2. Phase I and pharmacokinetic study of MS-275, a histone deacetylase inhibitor, in patients with advanced and refractory solid tumors or lymphoma. Ryan, Q.C., Headlee, D., Acharya, M., Sparreboom, A., Trepel, J.B., Ye, J., Figg, W.D., Hwang, K., Chung, E.J., Murgo, A., Melillo, G., Elsayed, Y., Monga, M., Kalnitskiy, M., Zwiebel, J., Sausville, E.A. J. Clin. Oncol. (2005) [Pubmed]
  3. MS-275, a histone deacetylase inhibitor, selectively induces transforming growth factor beta type II receptor expression in human breast cancer cells. Lee, B.I., Park, S.H., Kim, J.W., Sausville, E.A., Kim, H.T., Nakanishi, O., Trepel, J.B., Kim, S.J. Cancer Res. (2001) [Pubmed]
  4. Epigenetic modulation of retinoic acid receptor beta2 by the histone deacetylase inhibitor MS-275 in human renal cell carcinoma. Wang, X.F., Qian, D.Z., Ren, M., Kato, Y., Wei, Y., Zhang, L., Fansler, Z., Clark, D., Nakanishi, O., Pili, R. Clin. Cancer Res. (2005) [Pubmed]
  5. The benzamide MS-275 is a potent, long-lasting brain region-selective inhibitor of histone deacetylases. Simonini, M.V., Camargo, L.M., Dong, E., Maloku, E., Veldic, M., Costa, E., Guidotti, A. Proc. Natl. Acad. Sci. U.S.A. (2006) [Pubmed]
  6. A synthetic inhibitor of histone deacetylase, MS-27-275, with marked in vivo antitumor activity against human tumors. Saito, A., Yamashita, T., Mariko, Y., Nosaka, Y., Tsuchiya, K., Ando, T., Suzuki, T., Tsuruo, T., Nakanishi, O. Proc. Natl. Acad. Sci. U.S.A. (1999) [Pubmed]
  7. Sulfonamide anilides, a novel class of histone deacetylase inhibitors, are antiproliferative against human tumors. Fournel, M., Trachy-Bourget, M.C., Yan, P.T., Kalita, A., Bonfils, C., Beaulieu, C., Frechette, S., Leit, S., Abou-Khalil, E., Woo, S.H., Delorme, D., MacLeod, A.R., Besterman, J.M., Li, Z. Cancer Res. (2002) [Pubmed]
  8. In vitro and ex vivo evaluation of second-generation histone deacetylase inhibitors for the treatment of spinal muscular atrophy. Hahnen, E., Eyüpoglu, I.Y., Brichta, L., Haastert, K., Tränkle, C., Siebzehnrübl, F.A., Riessland, M., Hölker, I., Claus, P., Romstöck, J., Buslei, R., Wirth, B., Blümcke, I. J. Neurochem. (2006) [Pubmed]
  9. Ex vivo therapy of malignant melanomas transplanted into organotypic brain slice cultures using inhibitors of histone deacetylases. Hölsken, A., Eyüpoglu, I.Y., Lueders, M., Tränkle, C., Dieckmann, D., Buslei, R., Hahnen, E., Blümcke, I., Siebzehnrübl, F.A. Acta Neuropathol. (2006) [Pubmed]
  10. Synthesis and cancer antiproliferative activity of new histone deacetylase inhibitors: hydrophilic hydroxamates and 2-aminobenzamide-containing derivatives. Nagaoka, Y., Maeda, T., Kawai, Y., Nakashima, D., Oikawa, T., Shimoke, K., Ikeuchi, T., Kuwajima, H., Uesato, S. European journal of medicinal chemistry. (2006) [Pubmed]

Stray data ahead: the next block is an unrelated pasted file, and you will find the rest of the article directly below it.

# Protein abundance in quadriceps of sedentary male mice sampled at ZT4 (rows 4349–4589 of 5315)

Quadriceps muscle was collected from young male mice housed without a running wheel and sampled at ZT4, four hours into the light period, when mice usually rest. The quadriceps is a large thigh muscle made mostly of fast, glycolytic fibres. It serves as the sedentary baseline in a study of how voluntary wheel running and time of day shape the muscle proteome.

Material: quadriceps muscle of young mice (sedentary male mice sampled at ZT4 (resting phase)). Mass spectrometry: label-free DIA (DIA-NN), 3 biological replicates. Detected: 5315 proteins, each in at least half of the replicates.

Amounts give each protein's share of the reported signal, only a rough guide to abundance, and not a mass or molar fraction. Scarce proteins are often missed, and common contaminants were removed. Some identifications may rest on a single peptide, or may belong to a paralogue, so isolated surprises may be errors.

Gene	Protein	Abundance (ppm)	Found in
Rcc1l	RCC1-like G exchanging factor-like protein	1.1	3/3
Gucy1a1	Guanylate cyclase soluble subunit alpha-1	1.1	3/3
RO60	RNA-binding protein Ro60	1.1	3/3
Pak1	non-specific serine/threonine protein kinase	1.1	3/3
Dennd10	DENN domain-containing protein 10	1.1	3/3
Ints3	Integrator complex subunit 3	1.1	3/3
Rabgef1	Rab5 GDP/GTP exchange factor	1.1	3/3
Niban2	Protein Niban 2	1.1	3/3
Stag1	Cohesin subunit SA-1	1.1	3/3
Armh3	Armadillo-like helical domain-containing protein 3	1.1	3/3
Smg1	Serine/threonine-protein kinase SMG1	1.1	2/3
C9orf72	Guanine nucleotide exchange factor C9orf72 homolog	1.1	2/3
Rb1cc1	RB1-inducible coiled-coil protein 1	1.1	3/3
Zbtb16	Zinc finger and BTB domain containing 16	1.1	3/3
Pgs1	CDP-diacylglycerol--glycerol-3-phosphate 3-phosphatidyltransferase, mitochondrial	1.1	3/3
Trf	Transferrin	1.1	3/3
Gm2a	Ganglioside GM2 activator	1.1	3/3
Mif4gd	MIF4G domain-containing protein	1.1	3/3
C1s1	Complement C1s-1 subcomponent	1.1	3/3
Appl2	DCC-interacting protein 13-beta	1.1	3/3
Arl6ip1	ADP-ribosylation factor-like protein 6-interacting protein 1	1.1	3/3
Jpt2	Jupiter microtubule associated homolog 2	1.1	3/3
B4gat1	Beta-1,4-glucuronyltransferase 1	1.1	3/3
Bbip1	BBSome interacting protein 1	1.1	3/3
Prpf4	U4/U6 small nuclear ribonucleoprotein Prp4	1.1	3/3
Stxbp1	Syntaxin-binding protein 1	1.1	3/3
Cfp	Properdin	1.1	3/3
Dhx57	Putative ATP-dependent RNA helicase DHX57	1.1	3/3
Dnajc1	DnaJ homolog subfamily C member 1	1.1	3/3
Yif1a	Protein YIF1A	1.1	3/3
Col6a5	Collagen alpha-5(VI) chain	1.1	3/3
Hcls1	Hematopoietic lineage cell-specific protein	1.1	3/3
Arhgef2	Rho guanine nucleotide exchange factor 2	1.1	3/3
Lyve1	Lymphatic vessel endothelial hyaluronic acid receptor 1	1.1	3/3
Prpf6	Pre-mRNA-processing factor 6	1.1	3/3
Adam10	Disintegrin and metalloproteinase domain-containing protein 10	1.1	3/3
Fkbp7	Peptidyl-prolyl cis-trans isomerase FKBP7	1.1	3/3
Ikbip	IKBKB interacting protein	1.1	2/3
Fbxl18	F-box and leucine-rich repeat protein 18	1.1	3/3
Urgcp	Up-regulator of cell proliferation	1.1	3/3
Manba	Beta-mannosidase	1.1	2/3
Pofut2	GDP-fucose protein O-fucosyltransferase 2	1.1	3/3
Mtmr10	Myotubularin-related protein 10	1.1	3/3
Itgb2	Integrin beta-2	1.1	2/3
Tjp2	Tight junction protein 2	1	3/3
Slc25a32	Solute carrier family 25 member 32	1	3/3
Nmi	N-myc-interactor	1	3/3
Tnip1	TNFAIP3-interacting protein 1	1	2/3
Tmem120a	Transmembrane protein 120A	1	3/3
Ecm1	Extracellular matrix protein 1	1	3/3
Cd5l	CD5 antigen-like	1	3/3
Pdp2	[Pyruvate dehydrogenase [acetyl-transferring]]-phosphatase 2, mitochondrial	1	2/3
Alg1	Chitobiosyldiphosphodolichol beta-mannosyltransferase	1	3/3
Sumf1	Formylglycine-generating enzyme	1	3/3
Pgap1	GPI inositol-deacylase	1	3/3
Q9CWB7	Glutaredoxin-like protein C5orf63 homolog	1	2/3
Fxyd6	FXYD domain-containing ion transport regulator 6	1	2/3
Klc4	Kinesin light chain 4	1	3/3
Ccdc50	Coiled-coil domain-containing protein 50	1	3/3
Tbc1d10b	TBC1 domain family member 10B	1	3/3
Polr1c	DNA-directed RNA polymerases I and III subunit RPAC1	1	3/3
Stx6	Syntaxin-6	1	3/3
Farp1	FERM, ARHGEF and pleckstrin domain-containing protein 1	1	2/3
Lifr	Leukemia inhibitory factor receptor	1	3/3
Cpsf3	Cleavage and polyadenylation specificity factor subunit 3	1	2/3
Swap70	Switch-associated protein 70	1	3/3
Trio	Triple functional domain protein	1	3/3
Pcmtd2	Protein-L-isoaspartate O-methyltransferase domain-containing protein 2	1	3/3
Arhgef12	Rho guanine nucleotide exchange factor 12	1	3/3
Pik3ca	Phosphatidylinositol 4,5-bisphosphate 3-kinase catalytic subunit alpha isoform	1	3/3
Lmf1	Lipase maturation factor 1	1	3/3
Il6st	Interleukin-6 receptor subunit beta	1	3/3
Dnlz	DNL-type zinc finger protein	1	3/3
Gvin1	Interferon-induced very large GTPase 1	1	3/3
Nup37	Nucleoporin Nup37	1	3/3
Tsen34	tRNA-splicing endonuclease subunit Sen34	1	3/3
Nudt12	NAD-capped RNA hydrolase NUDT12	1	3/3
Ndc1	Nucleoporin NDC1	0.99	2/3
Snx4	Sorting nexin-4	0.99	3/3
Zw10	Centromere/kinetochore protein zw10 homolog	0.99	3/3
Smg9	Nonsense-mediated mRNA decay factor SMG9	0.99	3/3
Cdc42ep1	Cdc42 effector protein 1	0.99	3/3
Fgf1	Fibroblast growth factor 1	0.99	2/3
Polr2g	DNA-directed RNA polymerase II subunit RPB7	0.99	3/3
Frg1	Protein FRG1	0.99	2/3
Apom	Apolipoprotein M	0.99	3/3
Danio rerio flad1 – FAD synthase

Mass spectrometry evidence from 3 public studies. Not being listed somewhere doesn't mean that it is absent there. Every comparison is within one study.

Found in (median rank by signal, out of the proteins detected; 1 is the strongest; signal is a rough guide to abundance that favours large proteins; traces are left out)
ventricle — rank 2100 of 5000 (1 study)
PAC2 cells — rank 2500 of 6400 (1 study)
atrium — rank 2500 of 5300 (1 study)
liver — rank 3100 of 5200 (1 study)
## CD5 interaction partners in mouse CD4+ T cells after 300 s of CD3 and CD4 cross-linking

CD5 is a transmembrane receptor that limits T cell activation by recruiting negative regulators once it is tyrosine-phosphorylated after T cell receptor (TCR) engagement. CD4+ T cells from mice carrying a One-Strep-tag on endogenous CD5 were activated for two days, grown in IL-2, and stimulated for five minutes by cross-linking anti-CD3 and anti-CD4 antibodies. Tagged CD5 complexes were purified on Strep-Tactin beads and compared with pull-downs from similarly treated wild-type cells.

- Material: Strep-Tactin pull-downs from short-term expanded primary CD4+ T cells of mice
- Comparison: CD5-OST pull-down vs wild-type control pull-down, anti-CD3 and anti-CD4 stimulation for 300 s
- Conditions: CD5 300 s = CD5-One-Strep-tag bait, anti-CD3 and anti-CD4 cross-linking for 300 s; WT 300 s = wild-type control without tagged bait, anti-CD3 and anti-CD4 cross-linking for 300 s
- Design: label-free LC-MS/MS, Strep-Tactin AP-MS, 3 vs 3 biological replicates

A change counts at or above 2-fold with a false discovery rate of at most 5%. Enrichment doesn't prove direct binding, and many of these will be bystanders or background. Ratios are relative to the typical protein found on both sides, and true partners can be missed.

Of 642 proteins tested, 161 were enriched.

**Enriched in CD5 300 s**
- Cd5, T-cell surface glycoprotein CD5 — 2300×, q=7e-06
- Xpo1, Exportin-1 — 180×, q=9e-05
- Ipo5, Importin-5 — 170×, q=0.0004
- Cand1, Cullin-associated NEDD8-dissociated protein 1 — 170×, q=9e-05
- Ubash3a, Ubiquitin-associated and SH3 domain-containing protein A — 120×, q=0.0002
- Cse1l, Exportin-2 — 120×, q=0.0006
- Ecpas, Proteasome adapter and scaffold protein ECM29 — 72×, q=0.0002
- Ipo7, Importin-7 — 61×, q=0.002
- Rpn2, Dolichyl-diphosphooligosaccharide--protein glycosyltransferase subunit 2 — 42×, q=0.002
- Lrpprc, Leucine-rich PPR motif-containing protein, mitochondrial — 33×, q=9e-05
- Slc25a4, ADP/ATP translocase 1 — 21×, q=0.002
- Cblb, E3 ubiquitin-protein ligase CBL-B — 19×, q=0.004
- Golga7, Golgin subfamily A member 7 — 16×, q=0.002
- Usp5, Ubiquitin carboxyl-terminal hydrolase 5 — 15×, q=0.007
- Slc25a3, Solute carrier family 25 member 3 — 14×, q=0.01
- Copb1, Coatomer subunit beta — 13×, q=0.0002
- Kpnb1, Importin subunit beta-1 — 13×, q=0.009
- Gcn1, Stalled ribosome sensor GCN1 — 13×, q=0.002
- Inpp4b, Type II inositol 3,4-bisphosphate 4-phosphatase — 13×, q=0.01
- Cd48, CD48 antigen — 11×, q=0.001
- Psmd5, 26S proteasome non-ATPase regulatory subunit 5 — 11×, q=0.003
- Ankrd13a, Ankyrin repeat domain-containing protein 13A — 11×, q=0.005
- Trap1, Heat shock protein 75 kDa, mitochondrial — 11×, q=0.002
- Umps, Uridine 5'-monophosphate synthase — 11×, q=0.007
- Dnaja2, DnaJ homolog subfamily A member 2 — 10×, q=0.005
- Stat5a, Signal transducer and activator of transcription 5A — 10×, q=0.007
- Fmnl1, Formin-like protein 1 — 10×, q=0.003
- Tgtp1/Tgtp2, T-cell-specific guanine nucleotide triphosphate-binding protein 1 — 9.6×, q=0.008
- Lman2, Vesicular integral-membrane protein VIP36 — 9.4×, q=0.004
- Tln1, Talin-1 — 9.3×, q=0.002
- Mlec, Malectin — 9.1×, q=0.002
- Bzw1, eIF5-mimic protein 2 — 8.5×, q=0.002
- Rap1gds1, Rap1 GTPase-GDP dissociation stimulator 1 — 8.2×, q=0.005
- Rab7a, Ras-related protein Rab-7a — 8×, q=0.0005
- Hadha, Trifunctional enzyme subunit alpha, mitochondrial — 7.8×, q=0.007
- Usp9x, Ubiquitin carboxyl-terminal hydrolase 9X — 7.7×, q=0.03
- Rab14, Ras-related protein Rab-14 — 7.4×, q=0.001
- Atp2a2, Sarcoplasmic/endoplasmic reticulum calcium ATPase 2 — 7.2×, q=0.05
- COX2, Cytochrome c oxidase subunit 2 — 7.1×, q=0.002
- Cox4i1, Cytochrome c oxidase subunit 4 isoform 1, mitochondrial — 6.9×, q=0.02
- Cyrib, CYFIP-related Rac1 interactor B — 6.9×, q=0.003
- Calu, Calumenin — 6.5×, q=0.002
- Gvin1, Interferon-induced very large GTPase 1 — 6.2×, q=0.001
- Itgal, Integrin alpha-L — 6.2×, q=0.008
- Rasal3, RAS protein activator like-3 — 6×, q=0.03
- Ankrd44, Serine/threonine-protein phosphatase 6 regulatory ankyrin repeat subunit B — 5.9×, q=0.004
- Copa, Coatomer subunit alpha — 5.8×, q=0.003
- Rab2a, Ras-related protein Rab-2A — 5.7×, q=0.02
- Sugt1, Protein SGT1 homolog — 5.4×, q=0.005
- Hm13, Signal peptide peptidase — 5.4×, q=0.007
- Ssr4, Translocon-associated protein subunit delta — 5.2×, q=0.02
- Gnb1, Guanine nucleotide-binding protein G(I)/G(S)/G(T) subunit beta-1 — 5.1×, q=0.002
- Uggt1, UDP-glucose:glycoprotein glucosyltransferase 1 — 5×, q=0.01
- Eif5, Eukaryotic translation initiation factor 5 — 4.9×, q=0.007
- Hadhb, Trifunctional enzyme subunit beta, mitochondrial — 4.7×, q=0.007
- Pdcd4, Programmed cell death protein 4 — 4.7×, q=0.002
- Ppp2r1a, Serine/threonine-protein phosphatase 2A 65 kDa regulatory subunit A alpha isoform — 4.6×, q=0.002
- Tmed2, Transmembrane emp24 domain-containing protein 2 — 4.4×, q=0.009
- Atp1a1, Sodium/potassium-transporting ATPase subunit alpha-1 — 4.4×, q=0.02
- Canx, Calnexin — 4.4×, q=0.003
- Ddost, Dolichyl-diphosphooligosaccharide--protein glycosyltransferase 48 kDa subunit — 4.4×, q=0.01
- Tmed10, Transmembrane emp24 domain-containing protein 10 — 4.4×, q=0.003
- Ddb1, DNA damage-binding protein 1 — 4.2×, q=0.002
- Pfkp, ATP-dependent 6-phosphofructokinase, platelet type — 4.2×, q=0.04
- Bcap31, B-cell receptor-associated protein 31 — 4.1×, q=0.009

11. Experimental therapy of malignant gliomas using the inhibitor of histone deacetylase MS-275. Eyüpoglu, I.Y., Hahnen, E., Tränkle, C., Savaskan, N.E., Siebzehnrübl, F.A., Buslei, R., Lemke, D., Wick, W., Fahlbusch, R., Blümcke, I. Mol. Cancer Ther. (2006) [Pubmed]
  12. The histone deacetylase inhibitor MS-275 promotes differentiation or apoptosis in human leukemia cells through a process regulated by generation of reactive oxygen species and induction of p21CIP1/WAF1 1. Rosato, R.R., Almenara, J.A., Grant, S. Cancer Res. (2003) [Pubmed]
  13. MS-27-275, an inhibitor of histone deacetylase, has marked in vitro and in vivo antitumor activity against pediatric solid tumors. Jaboin, J., Wild, J., Hamidi, H., Khanna, C., Kim, C.J., Robey, R., Bates, S.E., Thiele, C.J. Cancer Res. (2002) [Pubmed]
  14. Histone Deacetylase Inhibitors Induce Apoptosis with Minimal Viral Reactivation in Cells Infected with Kaposi's Sarcoma-Associated Herpesvirus. Niedermeier, A., Talanin, N., Chung, E.J., Sells, R.E., Borris, D.L., Orenstein, J.M., Trepel, J.B., Blauvelt, A. J. Invest. Dermatol. (2006) [Pubmed]
  15. Factors affecting the pharmacokinetic profile of MS-275, a novel histone deacetylase inhibitor, in patients with cancer. Acharya, M.R., Karp, J.E., Sausville, E.A., Hwang, K., Ryan, Q., Gojo, I., Venitz, J., Figg, W.D., Sparreboom, A. Investigational new drugs. (2006) [Pubmed]
  16. Histone deacetylase inhibitor pharmacodynamic analysis by multiparameter flow cytometry. Chung, E.J., Lee, S., Sausville, E.A., Ryan, Q., Karp, J.E., Gojo, I., Telford, W.G., Lee, M.J., Kong, H.S., Trepel, J.B. Ann. Clin. Lab. Sci. (2005) [Pubmed]
  17. Blockade of histone deacetylase inhibitor-induced RelA/p65 acetylation and NF-kappaB activation potentiates apoptosis in leukemia cells through a process mediated by oxidative damage, XIAP downregulation, and c-Jun N-terminal kinase 1 activation. Dai, Y., Rahmani, M., Dent, P., Grant, S. Mol. Cell. Biol. (2005) [Pubmed]
  18. The histone deacetylase inhibitor MS-275 interacts synergistically with fludarabine to induce apoptosis in human leukemia cells. Maggio, S.C., Rosato, R.R., Kramer, L.B., Dai, Y., Rahmani, M., Paik, D.S., Czarnik, A.C., Payne, S.G., Spiegel, S., Grant, S. Cancer Res. (2004) [Pubmed]
  19. Cell cycle regulation in the G1 phase: a promising target for the development of new chemotherapeutic anticancer agents. Owa, T., Yoshino, H., Yoshimatsu, K., Nagasu, T. Current medicinal chemistry. (2001) [Pubmed]
  20. Bombesin/gastrin-releasing peptide receptor antagonists increase the ability of histone deacetylase inhibitors to reduce lung cancer proliferation. Moody, T.W., Nakagawa, T., Kang, Y., Jakowlew, S., Chan, D., Jensen, R.T. J. Mol. Neurosci. (2006) [Pubmed]
  21. Transcriptional regulation of the transforming growth factor beta type II receptor gene by histone acetyltransferase and deacetylase is mediated by NF-Y in human breast cancer cells. Park, S.H., Lee, S.R., Kim, B.C., Cho, E.A., Patel, S.P., Kang, H.B., Sausville, E.A., Nakanishi, O., Trepel, J.B., Lee, B.I., Kim, S.J. J. Biol. Chem. (2002) [Pubmed]
WikiGenes - Universities